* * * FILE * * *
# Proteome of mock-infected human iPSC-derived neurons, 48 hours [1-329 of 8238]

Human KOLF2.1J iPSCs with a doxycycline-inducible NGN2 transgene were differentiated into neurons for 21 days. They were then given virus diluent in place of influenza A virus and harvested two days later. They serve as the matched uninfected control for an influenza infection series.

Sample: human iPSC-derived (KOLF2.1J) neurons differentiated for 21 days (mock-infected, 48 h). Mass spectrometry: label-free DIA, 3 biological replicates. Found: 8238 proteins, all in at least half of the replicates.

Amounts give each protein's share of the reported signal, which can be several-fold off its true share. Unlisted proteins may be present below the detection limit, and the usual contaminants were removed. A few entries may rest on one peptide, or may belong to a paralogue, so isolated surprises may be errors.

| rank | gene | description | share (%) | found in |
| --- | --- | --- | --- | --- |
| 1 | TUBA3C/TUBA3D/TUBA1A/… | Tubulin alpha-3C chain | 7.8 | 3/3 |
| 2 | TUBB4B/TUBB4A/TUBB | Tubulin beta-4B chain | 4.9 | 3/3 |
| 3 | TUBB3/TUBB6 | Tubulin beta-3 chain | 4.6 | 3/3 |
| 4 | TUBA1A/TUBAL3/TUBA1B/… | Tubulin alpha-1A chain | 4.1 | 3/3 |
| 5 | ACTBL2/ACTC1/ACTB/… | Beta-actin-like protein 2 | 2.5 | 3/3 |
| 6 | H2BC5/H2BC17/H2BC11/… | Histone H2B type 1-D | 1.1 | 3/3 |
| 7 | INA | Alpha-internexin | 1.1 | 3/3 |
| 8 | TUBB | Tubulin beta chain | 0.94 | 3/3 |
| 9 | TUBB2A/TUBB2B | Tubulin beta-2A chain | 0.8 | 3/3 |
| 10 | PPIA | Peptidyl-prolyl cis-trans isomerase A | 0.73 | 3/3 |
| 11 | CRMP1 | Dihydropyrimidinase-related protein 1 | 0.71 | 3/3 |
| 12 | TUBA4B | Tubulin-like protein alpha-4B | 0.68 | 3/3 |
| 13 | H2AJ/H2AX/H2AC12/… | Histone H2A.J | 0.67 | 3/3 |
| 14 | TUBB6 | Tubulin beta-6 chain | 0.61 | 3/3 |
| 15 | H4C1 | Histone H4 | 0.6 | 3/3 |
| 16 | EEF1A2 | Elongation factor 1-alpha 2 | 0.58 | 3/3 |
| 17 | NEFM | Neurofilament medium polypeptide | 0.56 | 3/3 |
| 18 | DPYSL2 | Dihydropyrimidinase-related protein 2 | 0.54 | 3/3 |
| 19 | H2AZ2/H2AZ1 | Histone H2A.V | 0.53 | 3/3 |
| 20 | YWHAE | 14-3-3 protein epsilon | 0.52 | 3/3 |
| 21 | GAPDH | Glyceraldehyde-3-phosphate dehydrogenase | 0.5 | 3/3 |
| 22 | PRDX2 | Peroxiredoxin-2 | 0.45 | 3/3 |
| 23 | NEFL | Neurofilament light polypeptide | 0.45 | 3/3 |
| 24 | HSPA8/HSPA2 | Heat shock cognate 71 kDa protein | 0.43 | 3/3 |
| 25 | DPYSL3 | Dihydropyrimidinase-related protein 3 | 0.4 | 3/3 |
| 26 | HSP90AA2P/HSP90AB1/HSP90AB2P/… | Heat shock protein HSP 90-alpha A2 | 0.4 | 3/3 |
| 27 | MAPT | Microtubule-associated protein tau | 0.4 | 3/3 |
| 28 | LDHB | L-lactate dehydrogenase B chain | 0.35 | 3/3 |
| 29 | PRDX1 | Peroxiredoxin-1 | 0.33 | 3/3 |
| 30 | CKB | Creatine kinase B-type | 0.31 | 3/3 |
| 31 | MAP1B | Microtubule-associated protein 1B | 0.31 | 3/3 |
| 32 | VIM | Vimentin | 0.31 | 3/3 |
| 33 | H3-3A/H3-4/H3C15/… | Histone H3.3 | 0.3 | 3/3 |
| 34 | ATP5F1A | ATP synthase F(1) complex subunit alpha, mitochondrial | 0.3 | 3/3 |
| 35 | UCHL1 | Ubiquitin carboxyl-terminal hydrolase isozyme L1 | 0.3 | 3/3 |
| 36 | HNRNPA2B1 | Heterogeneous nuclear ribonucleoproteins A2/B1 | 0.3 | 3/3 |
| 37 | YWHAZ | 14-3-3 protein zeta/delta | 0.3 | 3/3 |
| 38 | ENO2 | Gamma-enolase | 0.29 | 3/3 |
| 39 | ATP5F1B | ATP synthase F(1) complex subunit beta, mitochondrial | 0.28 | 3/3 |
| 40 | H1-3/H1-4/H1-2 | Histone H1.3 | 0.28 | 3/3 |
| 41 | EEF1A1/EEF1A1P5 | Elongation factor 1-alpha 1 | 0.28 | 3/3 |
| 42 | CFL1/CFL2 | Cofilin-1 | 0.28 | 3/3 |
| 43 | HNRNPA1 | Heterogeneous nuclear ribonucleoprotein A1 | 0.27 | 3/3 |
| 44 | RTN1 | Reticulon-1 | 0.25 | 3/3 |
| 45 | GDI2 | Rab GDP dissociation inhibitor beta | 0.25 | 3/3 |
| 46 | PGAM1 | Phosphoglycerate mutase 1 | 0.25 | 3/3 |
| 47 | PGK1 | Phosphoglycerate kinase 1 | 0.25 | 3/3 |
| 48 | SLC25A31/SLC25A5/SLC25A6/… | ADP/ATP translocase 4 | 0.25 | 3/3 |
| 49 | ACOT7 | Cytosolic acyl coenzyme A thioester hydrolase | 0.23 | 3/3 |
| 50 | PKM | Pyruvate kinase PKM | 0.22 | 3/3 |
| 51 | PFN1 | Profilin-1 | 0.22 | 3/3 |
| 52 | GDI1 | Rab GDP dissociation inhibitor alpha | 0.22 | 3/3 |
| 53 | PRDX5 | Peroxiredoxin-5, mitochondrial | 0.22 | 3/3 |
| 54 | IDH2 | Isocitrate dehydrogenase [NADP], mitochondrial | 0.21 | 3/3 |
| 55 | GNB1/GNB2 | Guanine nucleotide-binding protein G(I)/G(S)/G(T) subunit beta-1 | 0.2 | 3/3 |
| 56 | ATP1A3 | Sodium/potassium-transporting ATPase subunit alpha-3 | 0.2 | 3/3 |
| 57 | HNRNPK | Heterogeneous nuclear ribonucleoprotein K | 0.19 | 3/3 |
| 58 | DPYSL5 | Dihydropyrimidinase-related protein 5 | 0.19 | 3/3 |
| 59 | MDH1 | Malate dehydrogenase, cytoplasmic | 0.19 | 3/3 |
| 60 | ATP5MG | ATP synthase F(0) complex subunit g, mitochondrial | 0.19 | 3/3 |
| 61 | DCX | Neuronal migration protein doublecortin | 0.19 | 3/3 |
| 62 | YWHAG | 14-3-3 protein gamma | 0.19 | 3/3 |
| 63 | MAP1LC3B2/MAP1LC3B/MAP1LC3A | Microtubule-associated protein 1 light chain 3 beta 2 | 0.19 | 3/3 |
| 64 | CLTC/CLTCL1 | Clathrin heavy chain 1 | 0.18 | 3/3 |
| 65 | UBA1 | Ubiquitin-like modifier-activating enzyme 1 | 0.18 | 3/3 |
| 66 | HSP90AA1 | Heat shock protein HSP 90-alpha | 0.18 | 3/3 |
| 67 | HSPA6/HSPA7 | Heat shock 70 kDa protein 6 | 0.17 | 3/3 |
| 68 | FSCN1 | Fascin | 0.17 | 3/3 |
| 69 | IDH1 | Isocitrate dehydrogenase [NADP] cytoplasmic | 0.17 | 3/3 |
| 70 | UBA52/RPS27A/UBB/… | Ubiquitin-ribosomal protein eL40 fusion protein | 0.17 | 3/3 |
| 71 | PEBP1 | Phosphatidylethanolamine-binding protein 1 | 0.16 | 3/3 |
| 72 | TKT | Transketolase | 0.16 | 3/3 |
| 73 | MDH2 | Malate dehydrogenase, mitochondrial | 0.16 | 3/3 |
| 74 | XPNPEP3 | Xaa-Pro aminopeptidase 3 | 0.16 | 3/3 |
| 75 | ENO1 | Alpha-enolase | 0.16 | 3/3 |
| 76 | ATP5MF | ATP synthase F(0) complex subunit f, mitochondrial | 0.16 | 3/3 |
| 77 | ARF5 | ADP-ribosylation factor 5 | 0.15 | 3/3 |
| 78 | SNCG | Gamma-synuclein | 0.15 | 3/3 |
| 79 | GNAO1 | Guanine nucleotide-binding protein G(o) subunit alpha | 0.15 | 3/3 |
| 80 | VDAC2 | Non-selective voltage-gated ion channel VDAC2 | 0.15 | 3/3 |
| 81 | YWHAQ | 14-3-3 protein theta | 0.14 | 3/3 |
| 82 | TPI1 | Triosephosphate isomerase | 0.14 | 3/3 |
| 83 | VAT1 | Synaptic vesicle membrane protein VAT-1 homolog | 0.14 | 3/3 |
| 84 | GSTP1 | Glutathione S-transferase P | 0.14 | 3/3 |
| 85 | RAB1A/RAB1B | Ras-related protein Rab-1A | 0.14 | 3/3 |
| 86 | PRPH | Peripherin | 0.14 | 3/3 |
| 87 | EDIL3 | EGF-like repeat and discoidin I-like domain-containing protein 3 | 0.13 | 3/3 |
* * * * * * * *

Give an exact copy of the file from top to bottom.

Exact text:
# Proteome of mock-infected human iPSC-derived neurons, 48 hours [1-329 of 8238]

Human KOLF2.1J iPSCs with a doxycycline-inducible NGN2 transgene were differentiated into neurons for 21 days. They were then given virus diluent in place of influenza A virus and harvested two days later. They serve as the matched uninfected control for an influenza infection series.

Sample: human iPSC-derived (KOLF2.1J) neurons differentiated for 21 days (mock-infected, 48 h). Mass spectrometry: label-free DIA, 3 biological replicates. Found: 8238 proteins, all in at least half of the replicates.

Amounts give each protein's share of the reported signal, which can be several-fold off its true share. Unlisted proteins may be present below the detection limit, and the usual contaminants were removed. A few entries may rest on one peptide, or may belong to a paralogue, so isolated surprises may be errors.

| rank | gene | description | share (%) | found in |
| --- | --- | --- | --- | --- |
| 1 | TUBA3C/TUBA3D/TUBA1A/… | Tubulin alpha-3C chain | 7.8 | 3/3 |
| 2 | TUBB4B/TUBB4A/TUBB | Tubulin beta-4B chain | 4.9 | 3/3 |
| 3 | TUBB3/TUBB6 | Tubulin beta-3 chain | 4.6 | 3/3 |
| 4 | TUBA1A/TUBAL3/TUBA1B/… | Tubulin alpha-1A chain | 4.1 | 3/3 |
| 5 | ACTBL2/ACTC1/ACTB/… | Beta-actin-like protein 2 | 2.5 | 3/3 |
| 6 | H2BC5/H2BC17/H2BC11/… | Histone H2B type 1-D | 1.1 | 3/3 |
| 7 | INA | Alpha-internexin | 1.1 | 3/3 |
| 8 | TUBB | Tubulin beta chain | 0.94 | 3/3 |
| 9 | TUBB2A/TUBB2B | Tubulin beta-2A chain | 0.8 | 3/3 |
| 10 | PPIA | Peptidyl-prolyl cis-trans isomerase A | 0.73 | 3/3 |
| 11 | CRMP1 | Dihydropyrimidinase-related protein 1 | 0.71 | 3/3 |
| 12 | TUBA4B | Tubulin-like protein alpha-4B | 0.68 | 3/3 |
| 13 | H2AJ/H2AX/H2AC12/… | Histone H2A.J | 0.67 | 3/3 |
| 14 | TUBB6 | Tubulin beta-6 chain | 0.61 | 3/3 |
| 15 | H4C1 | Histone H4 | 0.6 | 3/3 |
| 16 | EEF1A2 | Elongation factor 1-alpha 2 | 0.58 | 3/3 |
| 17 | NEFM | Neurofilament medium polypeptide | 0.56 | 3/3 |
| 18 | DPYSL2 | Dihydropyrimidinase-related protein 2 | 0.54 | 3/3 |
| 19 | H2AZ2/H2AZ1 | Histone H2A.V | 0.53 | 3/3 |
| 20 | YWHAE | 14-3-3 protein epsilon | 0.52 | 3/3 |
| 21 | GAPDH | Glyceraldehyde-3-phosphate dehydrogenase | 0.5 | 3/3 |
| 22 | PRDX2 | Peroxiredoxin-2 | 0.45 | 3/3 |
| 23 | NEFL | Neurofilament light polypeptide | 0.45 | 3/3 |
| 24 | HSPA8/HSPA2 | Heat shock cognate 71 kDa protein | 0.43 | 3/3 |
| 25 | DPYSL3 | Dihydropyrimidinase-related protein 3 | 0.4 | 3/3 |
| 26 | HSP90AA2P/HSP90AB1/HSP90AB2P/… | Heat shock protein HSP 90-alpha A2 | 0.4 | 3/3 |
| 27 | MAPT | Microtubule-associated protein tau | 0.4 | 3/3 |
| 28 | LDHB | L-lactate dehydrogenase B chain | 0.35 | 3/3 |
| 29 | PRDX1 | Peroxiredoxin-1 | 0.33 | 3/3 |
| 30 | CKB | Creatine kinase B-type | 0.31 | 3/3 |
| 31 | MAP1B | Microtubule-associated protein 1B | 0.31 | 3/3 |
| 32 | VIM | Vimentin | 0.31 | 3/3 |
| 33 | H3-3A/H3-4/H3C15/… | Histone H3.3 | 0.3 | 3/3 |
| 34 | ATP5F1A | ATP synthase F(1) complex subunit alpha, mitochondrial | 0.3 | 3/3 |
| 35 | UCHL1 | Ubiquitin carboxyl-terminal hydrolase isozyme L1 | 0.3 | 3/3 |
| 36 | HNRNPA2B1 | Heterogeneous nuclear ribonucleoproteins A2/B1 | 0.3 | 3/3 |
| 37 | YWHAZ | 14-3-3 protein zeta/delta | 0.3 | 3/3 |
| 38 | ENO2 | Gamma-enolase | 0.29 | 3/3 |
| 39 | ATP5F1B | ATP synthase F(1) complex subunit beta, mitochondrial | 0.28 | 3/3 |
| 40 | H1-3/H1-4/H1-2 | Histone H1.3 | 0.28 | 3/3 |
| 41 | EEF1A1/EEF1A1P5 | Elongation factor 1-alpha 1 | 0.28 | 3/3 |
| 42 | CFL1/CFL2 | Cofilin-1 | 0.28 | 3/3 |
| 43 | HNRNPA1 | Heterogeneous nuclear ribonucleoprotein A1 | 0.27 | 3/3 |
| 44 | RTN1 | Reticulon-1 | 0.25 | 3/3 |
| 45 | GDI2 | Rab GDP dissociation inhibitor beta | 0.25 | 3/3 |
| 46 | PGAM1 | Phosphoglycerate mutase 1 | 0.25 | 3/3 |
| 47 | PGK1 | Phosphoglycerate kinase 1 | 0.25 | 3/3 |
| 48 | SLC25A31/SLC25A5/SLC25A6/… | ADP/ATP translocase 4 | 0.25 | 3/3 |
| 49 | ACOT7 | Cytosolic acyl coenzyme A thioester hydrolase | 0.23 | 3/3 |
| 50 | PKM | Pyruvate kinase PKM | 0.22 | 3/3 |
| 51 | PFN1 | Profilin-1 | 0.22 | 3/3 |
| 52 | GDI1 | Rab GDP dissociation inhibitor alpha | 0.22 | 3/3 |
| 53 | PRDX5 | Peroxiredoxin-5, mitochondrial | 0.22 | 3/3 |
| 54 | IDH2 | Isocitrate dehydrogenase [NADP], mitochondrial | 0.21 | 3/3 |
| 55 | GNB1/GNB2 | Guanine nucleotide-binding protein G(I)/G(S)/G(T) subunit beta-1 | 0.2 | 3/3 |
| 56 | ATP1A3 | Sodium/potassium-transporting ATPase subunit alpha-3 | 0.2 | 3/3 |
| 57 | HNRNPK | Heterogeneous nuclear ribonucleoprotein K | 0.19 | 3/3 |
| 58 | DPYSL5 | Dihydropyrimidinase-related protein 5 | 0.19 | 3/3 |
| 59 | MDH1 | Malate dehydrogenase, cytoplasmic | 0.19 | 3/3 |
| 60 | ATP5MG | ATP synthase F(0) complex subunit g, mitochondrial | 0.19 | 3/3 |
| 61 | DCX | Neuronal migration protein doublecortin | 0.19 | 3/3 |
| 62 | YWHAG | 14-3-3 protein gamma | 0.19 | 3/3 |
| 63 | MAP1LC3B2/MAP1LC3B/MAP1LC3A | Microtubule-associated protein 1 light chain 3 beta 2 | 0.19 | 3/3 |
| 64 | CLTC/CLTCL1 | Clathrin heavy chain 1 | 0.18 | 3/3 |
| 65 | UBA1 | Ubiquitin-like modifier-activating enzyme 1 | 0.18 | 3/3 |
| 66 | HSP90AA1 | Heat shock protein HSP 90-alpha | 0.18 | 3/3 |
| 67 | HSPA6/HSPA7 | Heat shock 70 kDa protein 6 | 0.17 | 3/3 |
| 68 | FSCN1 | Fascin | 0.17 | 3/3 |
| 69 | IDH1 | Isocitrate dehydrogenase [NADP] cytoplasmic | 0.17 | 3/3 |
| 70 | UBA52/RPS27A/UBB/… | Ubiquitin-ribosomal protein eL40 fusion protein | 0.17 | 3/3 |
| 71 | PEBP1 | Phosphatidylethanolamine-binding protein 1 | 0.16 | 3/3 |
| 72 | TKT | Transketolase | 0.16 | 3/3 |
| 73 | MDH2 | Malate dehydrogenase, mitochondrial | 0.16 | 3/3 |
| 74 | XPNPEP3 | Xaa-Pro aminopeptidase 3 | 0.16 | 3/3 |
| 75 | ENO1 | Alpha-enolase | 0.16 | 3/3 |
| 76 | ATP5MF | ATP synthase F(0) complex subunit f, mitochondrial | 0.16 | 3/3 |
| 77 | ARF5 | ADP-ribosylation factor 5 | 0.15 | 3/3 |
| 78 | SNCG | Gamma-synuclein | 0.15 | 3/3 |
| 79 | GNAO1 | Guanine nucleotide-binding protein G(o) subunit alpha | 0.15 | 3/3 |
| 80 | VDAC2 | Non-selective voltage-gated ion channel VDAC2 | 0.15 | 3/3 |
| 81 | YWHAQ | 14-3-3 protein theta | 0.14 | 3/3 |
| 82 | TPI1 | Triosephosphate isomerase | 0.14 | 3/3 |
| 83 | VAT1 | Synaptic vesicle membrane protein VAT-1 homolog | 0.14 | 3/3 |
| 84 | GSTP1 | Glutathione S-transferase P | 0.14 | 3/3 |
| 85 | RAB1A/RAB1B | Ras-related protein Rab-1A | 0.14 | 3/3 |
| 86 | PRPH | Peripherin | 0.14 | 3/3 |
| 87 | EDIL3 | EGF-like repeat and discoidin I-like domain-containing protein 3 | 0.13 | 3/3 |